Professors from Dartmouth College and the University of Florida evaluated state voting data and summarized voting law changes from 2011 that contributed to Florida’s election woes.
During a conference call on his analysis, UF political science professor Daniel Smith said reduced early voting days, restricted polling locations and a requirement for voters to update their addresses on election day increased absentee voting.
In some counties, Smith found black, Hispanic and other minorities voting with absentee ballots were rejected disproportionately.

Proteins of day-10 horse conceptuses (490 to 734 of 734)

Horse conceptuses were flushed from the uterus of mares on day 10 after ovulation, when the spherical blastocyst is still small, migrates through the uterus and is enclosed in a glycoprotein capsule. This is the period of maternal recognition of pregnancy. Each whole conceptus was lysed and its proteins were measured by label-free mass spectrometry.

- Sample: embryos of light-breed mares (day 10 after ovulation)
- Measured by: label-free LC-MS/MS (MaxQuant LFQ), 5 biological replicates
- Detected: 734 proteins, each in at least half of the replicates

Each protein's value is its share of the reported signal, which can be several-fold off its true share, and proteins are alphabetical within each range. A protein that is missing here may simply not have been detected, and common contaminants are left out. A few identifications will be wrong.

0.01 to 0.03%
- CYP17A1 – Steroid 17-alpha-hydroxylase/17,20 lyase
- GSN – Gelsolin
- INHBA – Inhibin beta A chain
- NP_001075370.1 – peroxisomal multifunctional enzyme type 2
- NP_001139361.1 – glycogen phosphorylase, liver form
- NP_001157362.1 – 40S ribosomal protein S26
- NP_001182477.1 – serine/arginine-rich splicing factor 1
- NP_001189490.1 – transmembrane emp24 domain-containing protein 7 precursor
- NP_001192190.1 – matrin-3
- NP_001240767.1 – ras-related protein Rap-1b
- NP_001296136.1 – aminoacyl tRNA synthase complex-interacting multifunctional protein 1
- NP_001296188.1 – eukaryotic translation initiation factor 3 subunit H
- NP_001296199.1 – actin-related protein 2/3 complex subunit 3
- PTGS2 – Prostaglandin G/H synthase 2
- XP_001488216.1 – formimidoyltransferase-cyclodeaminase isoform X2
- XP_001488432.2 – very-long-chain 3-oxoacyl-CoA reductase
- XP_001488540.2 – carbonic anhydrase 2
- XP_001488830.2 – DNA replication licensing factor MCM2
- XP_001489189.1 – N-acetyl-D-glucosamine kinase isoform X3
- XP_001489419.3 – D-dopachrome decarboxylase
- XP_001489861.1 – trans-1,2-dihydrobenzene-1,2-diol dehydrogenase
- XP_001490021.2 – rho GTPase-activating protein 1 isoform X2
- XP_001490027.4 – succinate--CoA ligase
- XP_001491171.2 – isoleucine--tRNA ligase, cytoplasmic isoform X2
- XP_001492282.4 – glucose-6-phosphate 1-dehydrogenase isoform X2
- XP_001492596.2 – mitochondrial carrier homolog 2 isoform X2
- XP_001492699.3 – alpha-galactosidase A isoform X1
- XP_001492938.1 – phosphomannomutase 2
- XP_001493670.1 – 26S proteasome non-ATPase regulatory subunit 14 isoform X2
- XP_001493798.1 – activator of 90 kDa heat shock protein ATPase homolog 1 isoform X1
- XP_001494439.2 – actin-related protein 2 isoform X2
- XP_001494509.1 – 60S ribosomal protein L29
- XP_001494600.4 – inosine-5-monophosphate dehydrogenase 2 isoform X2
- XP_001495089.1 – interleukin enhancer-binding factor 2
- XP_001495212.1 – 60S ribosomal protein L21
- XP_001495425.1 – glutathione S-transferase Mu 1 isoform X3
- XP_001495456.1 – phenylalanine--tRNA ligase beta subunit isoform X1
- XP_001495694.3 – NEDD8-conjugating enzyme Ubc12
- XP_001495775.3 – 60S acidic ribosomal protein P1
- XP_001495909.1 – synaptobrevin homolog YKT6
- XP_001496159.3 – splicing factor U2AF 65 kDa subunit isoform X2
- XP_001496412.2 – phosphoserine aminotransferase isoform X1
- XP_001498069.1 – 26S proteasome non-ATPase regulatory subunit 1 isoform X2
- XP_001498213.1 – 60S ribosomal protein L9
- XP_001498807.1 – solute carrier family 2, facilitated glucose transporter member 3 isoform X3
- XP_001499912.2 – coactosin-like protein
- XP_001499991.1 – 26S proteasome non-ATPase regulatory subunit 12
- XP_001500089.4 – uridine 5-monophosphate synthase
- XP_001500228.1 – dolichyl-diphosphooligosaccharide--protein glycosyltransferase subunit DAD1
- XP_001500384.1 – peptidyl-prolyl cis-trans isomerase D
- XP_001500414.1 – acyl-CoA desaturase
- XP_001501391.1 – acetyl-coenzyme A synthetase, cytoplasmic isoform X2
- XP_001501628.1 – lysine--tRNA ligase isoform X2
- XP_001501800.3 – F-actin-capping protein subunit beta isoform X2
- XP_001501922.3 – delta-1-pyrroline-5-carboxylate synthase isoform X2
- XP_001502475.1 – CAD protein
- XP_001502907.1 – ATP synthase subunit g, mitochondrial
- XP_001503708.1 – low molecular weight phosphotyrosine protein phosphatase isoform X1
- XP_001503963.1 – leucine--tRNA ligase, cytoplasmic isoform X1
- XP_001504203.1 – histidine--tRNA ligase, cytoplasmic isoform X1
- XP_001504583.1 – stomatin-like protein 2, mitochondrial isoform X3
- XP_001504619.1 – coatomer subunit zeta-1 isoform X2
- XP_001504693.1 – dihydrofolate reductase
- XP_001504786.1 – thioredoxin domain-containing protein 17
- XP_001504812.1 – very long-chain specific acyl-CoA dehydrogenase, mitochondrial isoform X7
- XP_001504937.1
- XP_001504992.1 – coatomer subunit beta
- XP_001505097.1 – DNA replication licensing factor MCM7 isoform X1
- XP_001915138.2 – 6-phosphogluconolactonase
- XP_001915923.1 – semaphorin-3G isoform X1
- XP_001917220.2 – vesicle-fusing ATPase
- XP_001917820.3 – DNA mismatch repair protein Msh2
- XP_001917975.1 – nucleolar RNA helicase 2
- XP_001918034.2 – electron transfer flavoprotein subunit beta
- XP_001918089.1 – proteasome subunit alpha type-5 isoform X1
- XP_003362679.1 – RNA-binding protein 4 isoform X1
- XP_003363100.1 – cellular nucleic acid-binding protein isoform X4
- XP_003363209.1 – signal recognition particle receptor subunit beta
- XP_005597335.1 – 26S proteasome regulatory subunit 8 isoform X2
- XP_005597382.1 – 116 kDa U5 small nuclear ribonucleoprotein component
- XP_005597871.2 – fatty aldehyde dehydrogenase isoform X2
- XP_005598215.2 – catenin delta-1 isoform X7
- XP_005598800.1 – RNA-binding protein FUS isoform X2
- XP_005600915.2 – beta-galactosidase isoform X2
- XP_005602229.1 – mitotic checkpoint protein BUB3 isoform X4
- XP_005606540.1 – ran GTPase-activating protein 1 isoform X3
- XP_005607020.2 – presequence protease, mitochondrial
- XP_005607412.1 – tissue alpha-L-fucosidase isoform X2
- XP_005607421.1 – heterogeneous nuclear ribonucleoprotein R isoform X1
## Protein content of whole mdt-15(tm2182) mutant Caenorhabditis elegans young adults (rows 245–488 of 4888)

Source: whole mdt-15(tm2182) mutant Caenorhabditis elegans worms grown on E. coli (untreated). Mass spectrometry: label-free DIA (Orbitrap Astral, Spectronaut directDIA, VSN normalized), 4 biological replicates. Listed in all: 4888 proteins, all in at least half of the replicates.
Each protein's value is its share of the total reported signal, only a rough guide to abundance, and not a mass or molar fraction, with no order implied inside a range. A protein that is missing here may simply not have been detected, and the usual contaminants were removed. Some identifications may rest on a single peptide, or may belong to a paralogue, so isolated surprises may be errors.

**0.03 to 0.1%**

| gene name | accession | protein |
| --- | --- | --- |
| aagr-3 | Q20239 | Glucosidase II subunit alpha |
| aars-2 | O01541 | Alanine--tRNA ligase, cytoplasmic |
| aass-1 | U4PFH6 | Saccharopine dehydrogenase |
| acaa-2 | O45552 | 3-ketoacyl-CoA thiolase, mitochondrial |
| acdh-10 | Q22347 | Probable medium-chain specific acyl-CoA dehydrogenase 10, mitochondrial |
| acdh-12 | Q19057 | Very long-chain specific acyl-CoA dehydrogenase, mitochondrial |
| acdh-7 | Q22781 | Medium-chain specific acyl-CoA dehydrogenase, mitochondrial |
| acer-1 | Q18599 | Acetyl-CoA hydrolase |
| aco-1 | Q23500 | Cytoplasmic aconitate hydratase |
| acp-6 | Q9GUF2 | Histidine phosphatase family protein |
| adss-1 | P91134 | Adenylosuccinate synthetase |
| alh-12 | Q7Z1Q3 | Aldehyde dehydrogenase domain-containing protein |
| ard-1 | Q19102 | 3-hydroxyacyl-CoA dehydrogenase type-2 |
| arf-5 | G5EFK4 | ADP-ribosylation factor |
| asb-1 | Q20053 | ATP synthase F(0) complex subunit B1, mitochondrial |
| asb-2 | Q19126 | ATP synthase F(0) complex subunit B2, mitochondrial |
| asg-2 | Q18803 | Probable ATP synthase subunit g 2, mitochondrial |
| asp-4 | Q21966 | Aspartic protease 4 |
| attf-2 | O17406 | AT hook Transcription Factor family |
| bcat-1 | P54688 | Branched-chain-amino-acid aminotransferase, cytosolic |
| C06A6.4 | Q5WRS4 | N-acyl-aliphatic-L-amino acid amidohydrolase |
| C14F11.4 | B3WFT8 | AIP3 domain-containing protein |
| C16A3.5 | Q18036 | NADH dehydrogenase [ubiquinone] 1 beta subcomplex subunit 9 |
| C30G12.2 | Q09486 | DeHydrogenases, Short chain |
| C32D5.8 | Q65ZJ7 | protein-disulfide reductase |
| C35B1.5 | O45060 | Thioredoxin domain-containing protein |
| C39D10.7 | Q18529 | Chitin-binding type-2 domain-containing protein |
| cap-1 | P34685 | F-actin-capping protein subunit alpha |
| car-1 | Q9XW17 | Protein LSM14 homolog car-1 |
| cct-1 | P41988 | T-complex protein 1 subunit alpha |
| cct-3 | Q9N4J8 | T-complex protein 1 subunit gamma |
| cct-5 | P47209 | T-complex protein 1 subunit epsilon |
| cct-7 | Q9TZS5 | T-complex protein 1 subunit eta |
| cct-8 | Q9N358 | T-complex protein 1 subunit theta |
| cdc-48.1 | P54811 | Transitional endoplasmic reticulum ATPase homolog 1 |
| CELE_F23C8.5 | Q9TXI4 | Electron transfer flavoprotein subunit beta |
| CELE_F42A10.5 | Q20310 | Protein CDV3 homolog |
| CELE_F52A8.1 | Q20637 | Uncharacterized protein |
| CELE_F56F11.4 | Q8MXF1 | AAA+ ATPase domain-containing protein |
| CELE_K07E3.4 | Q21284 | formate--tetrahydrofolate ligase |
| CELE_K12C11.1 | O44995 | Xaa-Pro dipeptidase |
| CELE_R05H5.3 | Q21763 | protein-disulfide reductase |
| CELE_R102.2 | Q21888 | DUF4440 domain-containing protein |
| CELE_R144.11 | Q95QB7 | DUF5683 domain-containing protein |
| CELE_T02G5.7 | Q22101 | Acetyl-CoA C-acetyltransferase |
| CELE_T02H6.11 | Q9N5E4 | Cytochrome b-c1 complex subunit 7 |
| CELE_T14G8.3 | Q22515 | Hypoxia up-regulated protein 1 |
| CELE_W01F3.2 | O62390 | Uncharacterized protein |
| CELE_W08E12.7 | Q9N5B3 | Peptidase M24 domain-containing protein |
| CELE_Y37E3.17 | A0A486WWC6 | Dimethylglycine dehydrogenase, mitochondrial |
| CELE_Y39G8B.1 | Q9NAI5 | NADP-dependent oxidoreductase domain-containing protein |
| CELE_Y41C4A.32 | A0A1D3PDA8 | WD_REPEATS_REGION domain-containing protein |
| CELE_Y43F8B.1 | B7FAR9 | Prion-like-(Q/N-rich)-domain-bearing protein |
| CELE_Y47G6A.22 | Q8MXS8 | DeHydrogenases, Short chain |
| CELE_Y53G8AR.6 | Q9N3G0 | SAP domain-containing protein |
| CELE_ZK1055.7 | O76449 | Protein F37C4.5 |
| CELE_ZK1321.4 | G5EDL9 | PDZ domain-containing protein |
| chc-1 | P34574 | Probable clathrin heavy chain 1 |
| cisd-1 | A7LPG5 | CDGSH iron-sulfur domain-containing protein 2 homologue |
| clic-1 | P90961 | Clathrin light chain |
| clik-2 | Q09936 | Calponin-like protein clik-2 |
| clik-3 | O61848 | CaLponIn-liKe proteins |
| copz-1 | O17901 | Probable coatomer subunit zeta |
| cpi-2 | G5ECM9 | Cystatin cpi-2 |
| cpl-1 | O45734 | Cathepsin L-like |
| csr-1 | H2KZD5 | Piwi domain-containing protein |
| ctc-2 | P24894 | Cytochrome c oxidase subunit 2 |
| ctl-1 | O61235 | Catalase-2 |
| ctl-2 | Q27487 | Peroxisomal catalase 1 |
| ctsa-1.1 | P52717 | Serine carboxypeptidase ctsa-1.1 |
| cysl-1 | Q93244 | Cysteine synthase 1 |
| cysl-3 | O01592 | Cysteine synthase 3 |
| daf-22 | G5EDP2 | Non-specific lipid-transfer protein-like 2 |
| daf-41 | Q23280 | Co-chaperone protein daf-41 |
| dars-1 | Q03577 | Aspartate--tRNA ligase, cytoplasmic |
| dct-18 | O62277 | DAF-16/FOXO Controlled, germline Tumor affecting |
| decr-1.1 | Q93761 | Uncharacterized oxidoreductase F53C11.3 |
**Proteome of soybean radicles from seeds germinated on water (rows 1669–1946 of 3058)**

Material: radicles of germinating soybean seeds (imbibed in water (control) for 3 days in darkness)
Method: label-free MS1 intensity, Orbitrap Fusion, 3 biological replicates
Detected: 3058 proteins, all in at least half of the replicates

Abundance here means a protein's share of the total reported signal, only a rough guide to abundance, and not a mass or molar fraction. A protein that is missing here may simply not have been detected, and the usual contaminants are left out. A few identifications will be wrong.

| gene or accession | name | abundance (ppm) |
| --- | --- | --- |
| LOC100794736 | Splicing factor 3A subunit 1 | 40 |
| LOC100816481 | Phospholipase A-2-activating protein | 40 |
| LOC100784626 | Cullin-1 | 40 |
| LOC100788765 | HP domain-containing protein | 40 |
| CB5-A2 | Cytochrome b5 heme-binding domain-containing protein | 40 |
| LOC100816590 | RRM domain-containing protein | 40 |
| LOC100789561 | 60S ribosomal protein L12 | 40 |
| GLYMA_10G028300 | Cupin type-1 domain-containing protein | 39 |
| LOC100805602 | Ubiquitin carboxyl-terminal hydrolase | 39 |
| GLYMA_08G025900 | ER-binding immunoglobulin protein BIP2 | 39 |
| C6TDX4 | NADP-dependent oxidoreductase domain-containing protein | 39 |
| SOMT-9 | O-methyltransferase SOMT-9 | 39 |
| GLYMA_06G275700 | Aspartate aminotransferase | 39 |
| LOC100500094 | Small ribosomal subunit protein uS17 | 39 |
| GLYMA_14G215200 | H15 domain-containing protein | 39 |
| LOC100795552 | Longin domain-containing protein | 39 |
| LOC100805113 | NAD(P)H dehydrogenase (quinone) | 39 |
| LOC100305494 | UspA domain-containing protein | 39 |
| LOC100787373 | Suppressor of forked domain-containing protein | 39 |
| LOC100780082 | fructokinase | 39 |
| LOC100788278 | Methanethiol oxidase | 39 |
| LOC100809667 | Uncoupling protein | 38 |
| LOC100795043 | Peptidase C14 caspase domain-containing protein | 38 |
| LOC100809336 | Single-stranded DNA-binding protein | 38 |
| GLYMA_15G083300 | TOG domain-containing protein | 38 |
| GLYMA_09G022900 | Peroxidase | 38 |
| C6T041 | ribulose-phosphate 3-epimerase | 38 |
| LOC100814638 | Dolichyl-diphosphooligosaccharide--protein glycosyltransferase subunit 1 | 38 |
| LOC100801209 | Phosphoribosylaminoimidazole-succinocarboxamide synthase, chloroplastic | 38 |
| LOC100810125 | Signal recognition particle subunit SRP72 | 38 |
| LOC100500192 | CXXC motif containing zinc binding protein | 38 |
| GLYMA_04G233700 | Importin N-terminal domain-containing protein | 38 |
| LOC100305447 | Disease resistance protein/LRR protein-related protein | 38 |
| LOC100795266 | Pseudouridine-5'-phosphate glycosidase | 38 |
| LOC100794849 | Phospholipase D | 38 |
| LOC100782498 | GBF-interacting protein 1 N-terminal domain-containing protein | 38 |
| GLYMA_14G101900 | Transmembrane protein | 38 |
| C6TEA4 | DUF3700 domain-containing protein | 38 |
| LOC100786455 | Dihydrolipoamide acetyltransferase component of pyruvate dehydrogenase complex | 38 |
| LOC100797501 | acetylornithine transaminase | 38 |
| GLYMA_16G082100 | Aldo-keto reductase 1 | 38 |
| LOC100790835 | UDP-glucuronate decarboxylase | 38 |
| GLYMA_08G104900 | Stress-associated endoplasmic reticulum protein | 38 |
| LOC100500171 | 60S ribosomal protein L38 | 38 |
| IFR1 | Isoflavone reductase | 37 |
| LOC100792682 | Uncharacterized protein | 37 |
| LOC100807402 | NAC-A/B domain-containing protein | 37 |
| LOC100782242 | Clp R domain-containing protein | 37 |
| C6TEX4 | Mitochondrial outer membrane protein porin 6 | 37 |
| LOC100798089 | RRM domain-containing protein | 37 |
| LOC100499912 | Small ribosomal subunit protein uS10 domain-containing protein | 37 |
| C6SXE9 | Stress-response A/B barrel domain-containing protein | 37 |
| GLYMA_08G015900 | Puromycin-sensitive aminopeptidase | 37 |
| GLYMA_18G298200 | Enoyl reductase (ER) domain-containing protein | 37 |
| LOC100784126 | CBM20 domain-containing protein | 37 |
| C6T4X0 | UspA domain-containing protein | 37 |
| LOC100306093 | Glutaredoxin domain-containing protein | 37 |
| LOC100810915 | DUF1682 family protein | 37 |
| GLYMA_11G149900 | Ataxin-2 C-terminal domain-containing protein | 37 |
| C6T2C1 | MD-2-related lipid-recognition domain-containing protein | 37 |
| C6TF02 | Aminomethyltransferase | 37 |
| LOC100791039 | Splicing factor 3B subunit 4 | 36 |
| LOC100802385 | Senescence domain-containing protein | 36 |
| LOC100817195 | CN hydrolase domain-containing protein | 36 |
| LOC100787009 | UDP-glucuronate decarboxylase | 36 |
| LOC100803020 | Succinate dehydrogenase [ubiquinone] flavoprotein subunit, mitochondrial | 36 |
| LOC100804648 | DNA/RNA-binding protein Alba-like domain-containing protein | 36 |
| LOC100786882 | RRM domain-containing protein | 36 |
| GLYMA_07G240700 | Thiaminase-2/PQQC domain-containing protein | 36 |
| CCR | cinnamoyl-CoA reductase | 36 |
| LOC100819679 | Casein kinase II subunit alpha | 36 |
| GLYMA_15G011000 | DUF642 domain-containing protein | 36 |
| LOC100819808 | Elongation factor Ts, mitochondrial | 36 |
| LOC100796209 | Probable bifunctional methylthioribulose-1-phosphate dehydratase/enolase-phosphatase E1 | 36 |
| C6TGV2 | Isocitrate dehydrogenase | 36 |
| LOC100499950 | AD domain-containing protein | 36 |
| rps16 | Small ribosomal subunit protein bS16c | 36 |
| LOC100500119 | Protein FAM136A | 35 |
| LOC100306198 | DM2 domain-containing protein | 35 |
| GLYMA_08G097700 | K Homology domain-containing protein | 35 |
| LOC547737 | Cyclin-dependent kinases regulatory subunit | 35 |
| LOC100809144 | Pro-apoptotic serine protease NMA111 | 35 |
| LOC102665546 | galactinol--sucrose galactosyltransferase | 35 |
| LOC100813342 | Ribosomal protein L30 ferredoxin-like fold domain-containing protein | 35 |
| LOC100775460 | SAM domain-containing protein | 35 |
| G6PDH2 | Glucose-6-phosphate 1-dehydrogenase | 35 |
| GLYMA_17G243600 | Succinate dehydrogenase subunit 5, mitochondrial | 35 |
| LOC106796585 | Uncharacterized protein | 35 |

“We have one county, Collier County, that 6 percent of the absentee ballots cast by African-Americans were rejected as invalid. That compares to 1.3 percent of absentee ballots cast by white voters,” Smith said.
Hillsborough County, which is also under federal voting guidelines, had a much smaller discrepancy between rejected absentee ballots, he said.
The League of Women Voters is currently calling on lawmakers to rescind the voting changes they made in 2011. According to the New York Times, the group is suing the state over the changes to the law.
Gov. Rick Scott endorsed the three major changes proposed by the state’s election supervisors Thursday.
Sarah Brand edited this story online.